[Oisf-users] Packet Loss

Cooper F. Nelson cnelson at ucsd.edu
Wed Jun 4 15:43:54 UTC 2014

Hash: SHA1

FYI, based on my experience with real-world traffic, there are scenarios
where a single high volume flow can overwhelm a single buffer/thread and
packets will be dropped.  I believe this occurs even if the stream
tracking depth is reached for that single flow, as the kernel is still
pushing packets to the ring buffer for suricata to process.

Another way to think about it is that there is a hard limit of the
number of packets-per-second each thread can process, per core.  The
only way to alleviate this currently is to use faster cores/bigger
buffers.  But I think the reality is that two hosts with a low-latency
gigabit network connection can saturate a single core/buffer easily.

One way to alleviate this is to identify this sort of traffic, (e.g.
NetFlix) and filter it out via a bpf filter.  As far as I can tell this
filter is applied by the kernel prior to sending packets to the buffer
for processing.  We use some pretty extreme bpf filters, which keeps our
kernel packet drops under 1%.

So, I think one way the suricata devs could fix this would be to move
the stream tracking from user space to kernel space, so packets past the
stream depth limit aren't pushed to the ring buffer for further
processing.  Of course, they may already be doing something like this or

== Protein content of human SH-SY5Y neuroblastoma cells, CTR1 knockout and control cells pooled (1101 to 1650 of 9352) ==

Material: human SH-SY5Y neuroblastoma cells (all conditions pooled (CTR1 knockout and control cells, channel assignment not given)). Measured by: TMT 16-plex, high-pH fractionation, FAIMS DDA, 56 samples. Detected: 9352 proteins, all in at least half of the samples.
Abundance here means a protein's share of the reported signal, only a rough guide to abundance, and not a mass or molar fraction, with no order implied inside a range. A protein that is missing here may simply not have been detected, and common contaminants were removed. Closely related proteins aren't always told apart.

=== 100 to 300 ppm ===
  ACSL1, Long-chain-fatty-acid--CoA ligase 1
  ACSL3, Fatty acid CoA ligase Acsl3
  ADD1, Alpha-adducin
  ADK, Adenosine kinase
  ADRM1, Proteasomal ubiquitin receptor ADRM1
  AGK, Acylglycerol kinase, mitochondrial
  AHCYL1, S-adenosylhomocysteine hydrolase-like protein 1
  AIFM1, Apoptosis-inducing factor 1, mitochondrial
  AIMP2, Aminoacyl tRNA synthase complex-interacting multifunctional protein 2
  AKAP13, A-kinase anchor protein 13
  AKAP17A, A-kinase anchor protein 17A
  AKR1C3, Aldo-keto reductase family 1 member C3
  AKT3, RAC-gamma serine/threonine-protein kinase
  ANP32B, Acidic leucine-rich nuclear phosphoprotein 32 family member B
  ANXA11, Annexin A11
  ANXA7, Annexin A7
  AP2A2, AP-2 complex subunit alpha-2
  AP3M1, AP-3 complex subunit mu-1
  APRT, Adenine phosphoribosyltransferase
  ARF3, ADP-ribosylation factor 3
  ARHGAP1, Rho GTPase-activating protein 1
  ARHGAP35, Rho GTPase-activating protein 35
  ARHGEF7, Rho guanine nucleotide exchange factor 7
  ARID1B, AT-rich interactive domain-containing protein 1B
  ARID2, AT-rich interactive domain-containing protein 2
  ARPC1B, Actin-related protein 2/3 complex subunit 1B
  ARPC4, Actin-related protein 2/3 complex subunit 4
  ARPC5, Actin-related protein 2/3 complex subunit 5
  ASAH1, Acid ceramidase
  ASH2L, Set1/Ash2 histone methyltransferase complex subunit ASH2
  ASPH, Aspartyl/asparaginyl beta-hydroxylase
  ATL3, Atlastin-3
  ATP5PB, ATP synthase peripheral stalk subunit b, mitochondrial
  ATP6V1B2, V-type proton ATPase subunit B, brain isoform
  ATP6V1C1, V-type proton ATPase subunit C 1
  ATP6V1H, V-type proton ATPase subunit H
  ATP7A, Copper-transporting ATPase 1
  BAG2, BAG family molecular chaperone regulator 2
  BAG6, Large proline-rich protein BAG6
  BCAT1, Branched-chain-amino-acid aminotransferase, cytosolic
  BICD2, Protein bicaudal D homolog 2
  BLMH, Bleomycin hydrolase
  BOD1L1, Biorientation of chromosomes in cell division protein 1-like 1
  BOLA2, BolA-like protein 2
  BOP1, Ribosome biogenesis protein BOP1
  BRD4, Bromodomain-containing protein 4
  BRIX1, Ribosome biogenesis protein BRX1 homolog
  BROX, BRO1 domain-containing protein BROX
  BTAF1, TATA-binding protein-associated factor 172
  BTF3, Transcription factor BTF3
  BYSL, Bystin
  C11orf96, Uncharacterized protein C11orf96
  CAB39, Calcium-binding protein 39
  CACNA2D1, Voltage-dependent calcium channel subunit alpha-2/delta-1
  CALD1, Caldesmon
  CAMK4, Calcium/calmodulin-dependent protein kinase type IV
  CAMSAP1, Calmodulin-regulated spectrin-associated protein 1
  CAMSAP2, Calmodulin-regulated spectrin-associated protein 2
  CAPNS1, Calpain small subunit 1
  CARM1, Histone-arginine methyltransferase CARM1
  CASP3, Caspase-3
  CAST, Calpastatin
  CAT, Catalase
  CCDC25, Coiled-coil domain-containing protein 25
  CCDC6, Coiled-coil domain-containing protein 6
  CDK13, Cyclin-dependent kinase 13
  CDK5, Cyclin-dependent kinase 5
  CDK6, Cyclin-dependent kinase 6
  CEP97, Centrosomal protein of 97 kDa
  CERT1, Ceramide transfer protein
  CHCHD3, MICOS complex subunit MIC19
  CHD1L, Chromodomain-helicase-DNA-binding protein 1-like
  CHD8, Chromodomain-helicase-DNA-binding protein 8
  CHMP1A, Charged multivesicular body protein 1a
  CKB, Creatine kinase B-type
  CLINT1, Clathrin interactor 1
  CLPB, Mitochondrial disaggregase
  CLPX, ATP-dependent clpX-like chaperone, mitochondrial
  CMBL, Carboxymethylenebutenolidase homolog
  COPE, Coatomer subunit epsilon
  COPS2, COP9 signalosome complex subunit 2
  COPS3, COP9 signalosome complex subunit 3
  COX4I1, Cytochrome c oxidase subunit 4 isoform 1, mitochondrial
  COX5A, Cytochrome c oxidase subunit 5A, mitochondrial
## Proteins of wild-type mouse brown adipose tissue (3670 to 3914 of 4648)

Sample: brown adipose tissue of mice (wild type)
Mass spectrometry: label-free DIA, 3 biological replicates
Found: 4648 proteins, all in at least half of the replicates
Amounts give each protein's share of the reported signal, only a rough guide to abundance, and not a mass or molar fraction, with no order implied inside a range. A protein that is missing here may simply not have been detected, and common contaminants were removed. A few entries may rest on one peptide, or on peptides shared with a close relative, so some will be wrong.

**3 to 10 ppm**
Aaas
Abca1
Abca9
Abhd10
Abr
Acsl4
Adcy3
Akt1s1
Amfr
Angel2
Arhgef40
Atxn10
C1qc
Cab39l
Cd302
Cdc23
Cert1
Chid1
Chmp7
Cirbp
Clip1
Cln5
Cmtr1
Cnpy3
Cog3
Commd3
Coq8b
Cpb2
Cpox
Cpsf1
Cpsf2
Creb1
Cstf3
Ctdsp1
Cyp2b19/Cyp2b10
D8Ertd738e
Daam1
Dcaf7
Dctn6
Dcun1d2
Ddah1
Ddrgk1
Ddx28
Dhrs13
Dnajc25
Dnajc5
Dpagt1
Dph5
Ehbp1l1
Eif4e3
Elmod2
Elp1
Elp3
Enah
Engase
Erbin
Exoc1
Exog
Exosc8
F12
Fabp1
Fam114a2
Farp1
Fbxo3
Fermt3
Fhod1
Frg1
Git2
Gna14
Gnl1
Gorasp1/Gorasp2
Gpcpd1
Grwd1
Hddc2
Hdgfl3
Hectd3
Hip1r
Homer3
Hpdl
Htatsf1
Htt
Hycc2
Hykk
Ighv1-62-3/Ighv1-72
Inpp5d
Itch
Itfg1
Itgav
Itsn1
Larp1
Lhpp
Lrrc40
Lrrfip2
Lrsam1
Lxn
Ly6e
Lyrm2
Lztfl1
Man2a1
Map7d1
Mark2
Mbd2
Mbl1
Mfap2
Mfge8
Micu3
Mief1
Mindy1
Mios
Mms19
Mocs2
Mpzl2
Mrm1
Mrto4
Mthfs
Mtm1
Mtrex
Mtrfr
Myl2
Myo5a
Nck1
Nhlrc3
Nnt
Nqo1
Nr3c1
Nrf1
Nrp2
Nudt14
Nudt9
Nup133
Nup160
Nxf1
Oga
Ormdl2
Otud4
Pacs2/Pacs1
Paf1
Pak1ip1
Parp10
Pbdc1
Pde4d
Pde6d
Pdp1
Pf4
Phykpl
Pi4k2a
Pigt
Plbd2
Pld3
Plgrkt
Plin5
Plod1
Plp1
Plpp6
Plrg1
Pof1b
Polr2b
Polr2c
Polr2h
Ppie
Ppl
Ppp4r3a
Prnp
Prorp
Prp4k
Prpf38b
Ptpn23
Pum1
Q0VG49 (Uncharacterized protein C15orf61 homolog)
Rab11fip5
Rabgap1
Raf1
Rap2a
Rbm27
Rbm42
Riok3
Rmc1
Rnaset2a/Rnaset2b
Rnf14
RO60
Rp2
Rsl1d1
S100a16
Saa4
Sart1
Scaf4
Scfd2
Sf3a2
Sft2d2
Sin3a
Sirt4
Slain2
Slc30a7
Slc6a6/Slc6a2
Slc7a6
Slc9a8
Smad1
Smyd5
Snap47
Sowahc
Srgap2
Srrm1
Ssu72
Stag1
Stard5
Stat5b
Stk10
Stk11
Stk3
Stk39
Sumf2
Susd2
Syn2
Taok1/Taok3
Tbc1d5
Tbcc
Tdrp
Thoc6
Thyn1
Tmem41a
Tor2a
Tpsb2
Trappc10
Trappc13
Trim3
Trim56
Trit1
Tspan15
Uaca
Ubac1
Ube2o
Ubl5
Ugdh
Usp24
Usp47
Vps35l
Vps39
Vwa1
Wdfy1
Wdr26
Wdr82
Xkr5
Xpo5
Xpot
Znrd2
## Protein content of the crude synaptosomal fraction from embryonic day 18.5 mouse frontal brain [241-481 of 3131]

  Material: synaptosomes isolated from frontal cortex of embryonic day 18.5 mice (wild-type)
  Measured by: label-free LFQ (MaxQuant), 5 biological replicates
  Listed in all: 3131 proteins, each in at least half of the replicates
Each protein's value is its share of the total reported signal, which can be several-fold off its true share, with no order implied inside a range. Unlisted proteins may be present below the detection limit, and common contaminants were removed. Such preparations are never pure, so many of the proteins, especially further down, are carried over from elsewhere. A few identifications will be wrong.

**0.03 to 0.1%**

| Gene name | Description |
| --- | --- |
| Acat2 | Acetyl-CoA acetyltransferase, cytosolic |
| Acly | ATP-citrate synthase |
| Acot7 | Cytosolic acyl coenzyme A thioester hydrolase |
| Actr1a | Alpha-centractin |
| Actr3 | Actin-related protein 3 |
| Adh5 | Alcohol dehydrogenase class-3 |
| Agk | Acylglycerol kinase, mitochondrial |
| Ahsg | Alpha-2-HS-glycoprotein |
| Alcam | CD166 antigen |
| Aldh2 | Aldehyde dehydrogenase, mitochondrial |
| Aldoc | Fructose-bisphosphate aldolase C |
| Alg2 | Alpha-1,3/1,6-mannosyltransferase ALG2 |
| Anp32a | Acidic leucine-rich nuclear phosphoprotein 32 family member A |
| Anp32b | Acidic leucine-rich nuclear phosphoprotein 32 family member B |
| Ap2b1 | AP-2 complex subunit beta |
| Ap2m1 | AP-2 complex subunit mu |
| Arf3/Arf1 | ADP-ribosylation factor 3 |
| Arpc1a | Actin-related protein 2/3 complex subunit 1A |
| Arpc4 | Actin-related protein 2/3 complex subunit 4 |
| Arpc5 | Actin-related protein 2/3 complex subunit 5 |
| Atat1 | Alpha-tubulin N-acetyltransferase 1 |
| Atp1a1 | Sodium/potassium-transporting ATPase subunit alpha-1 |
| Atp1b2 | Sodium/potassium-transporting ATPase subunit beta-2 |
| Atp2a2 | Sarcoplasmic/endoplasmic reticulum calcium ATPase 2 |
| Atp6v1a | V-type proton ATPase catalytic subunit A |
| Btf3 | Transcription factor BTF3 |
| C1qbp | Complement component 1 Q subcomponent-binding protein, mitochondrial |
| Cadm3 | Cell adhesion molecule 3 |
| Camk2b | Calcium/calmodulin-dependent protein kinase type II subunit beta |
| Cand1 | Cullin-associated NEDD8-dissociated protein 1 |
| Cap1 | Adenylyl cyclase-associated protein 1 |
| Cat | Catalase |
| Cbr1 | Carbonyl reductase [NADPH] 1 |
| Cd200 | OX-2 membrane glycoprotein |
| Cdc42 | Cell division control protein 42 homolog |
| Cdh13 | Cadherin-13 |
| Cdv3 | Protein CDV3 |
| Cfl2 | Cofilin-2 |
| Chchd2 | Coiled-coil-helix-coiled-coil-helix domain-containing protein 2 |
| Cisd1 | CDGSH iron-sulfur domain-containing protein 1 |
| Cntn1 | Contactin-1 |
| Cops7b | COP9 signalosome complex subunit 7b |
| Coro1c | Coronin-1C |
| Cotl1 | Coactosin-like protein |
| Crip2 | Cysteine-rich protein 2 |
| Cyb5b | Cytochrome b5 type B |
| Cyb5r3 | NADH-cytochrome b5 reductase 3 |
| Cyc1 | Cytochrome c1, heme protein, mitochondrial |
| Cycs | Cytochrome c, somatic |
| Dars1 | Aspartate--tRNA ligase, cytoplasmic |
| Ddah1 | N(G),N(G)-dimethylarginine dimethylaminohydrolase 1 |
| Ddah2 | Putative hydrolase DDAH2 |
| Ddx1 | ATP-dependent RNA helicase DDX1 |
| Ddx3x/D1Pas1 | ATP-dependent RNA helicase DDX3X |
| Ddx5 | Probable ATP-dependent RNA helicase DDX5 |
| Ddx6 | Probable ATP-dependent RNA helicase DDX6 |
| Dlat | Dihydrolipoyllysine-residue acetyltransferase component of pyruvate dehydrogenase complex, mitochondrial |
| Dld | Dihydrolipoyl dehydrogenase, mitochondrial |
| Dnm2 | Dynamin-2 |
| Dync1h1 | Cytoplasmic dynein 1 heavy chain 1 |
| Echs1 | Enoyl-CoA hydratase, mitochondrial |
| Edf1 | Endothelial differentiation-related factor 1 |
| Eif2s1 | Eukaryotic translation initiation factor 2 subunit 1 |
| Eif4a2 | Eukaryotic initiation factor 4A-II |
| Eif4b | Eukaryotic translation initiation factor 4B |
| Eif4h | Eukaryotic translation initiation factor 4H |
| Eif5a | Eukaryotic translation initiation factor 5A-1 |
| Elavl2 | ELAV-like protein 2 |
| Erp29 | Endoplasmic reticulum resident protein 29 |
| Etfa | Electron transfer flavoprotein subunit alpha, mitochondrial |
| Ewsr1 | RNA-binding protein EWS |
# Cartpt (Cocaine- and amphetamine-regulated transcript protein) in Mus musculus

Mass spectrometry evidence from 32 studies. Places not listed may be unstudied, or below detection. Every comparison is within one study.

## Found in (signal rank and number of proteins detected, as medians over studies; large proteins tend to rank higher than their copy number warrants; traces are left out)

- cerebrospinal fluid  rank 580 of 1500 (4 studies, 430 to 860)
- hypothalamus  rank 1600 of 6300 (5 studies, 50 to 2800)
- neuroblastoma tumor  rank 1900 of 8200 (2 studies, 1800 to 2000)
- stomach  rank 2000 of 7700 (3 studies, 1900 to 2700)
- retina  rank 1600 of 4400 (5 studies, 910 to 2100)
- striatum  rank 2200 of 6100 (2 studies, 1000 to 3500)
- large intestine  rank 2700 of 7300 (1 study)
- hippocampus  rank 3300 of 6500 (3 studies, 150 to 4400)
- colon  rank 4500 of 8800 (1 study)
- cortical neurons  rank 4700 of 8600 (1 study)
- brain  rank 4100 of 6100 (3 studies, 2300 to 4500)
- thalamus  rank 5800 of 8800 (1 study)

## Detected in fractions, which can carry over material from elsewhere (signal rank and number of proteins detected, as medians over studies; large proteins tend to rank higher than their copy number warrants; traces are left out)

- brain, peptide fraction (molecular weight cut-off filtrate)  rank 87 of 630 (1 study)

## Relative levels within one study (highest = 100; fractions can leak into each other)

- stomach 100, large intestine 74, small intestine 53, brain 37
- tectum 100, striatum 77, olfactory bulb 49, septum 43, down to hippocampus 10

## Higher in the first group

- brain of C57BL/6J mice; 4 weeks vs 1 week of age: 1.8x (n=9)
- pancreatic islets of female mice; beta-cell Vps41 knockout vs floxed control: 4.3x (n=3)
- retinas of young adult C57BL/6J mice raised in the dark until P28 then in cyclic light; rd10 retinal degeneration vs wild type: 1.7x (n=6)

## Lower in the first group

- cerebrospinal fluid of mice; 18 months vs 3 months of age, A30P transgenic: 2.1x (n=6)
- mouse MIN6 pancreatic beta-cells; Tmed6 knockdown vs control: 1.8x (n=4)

it may currently be impossible given software limitations.

If you don't care about HTTP traffic past the server header you can
sample http flows via this bpf filter.  This will probably fix your
issue with packet drops, but will also break file extraction and most of
the http client sigs:

> (not port 80 or (tcp dst port 80 or (tcp src port 80 and (tcp[tcpflags] & (tcp-syn|tcp-fin) != 0 or tcp[((tcp[12:1] & 0xf0) >> 2):4] = 0x48545450))))

- -Coop

On 6/4/2014 8:04 AM, Yasha Zislin wrote:
> So my opinion is that there is some sort of buffer which gets
> overwhelmed by flows or sessions and Suricata just cant keep all of
> these sessions in memory.
> Most of my traffic is HTTP.
> At peak times, one SPAN port gets about 180k packets per second and the
> other is 150k packets per second. Bandwidth never goes over 1 gig.
> I am using PF_RING in Mode 0.

- -- 
Cooper Nelson
Network Security Analyst
UCSD ACT Security Team
cnelson at ucsd.edu x41042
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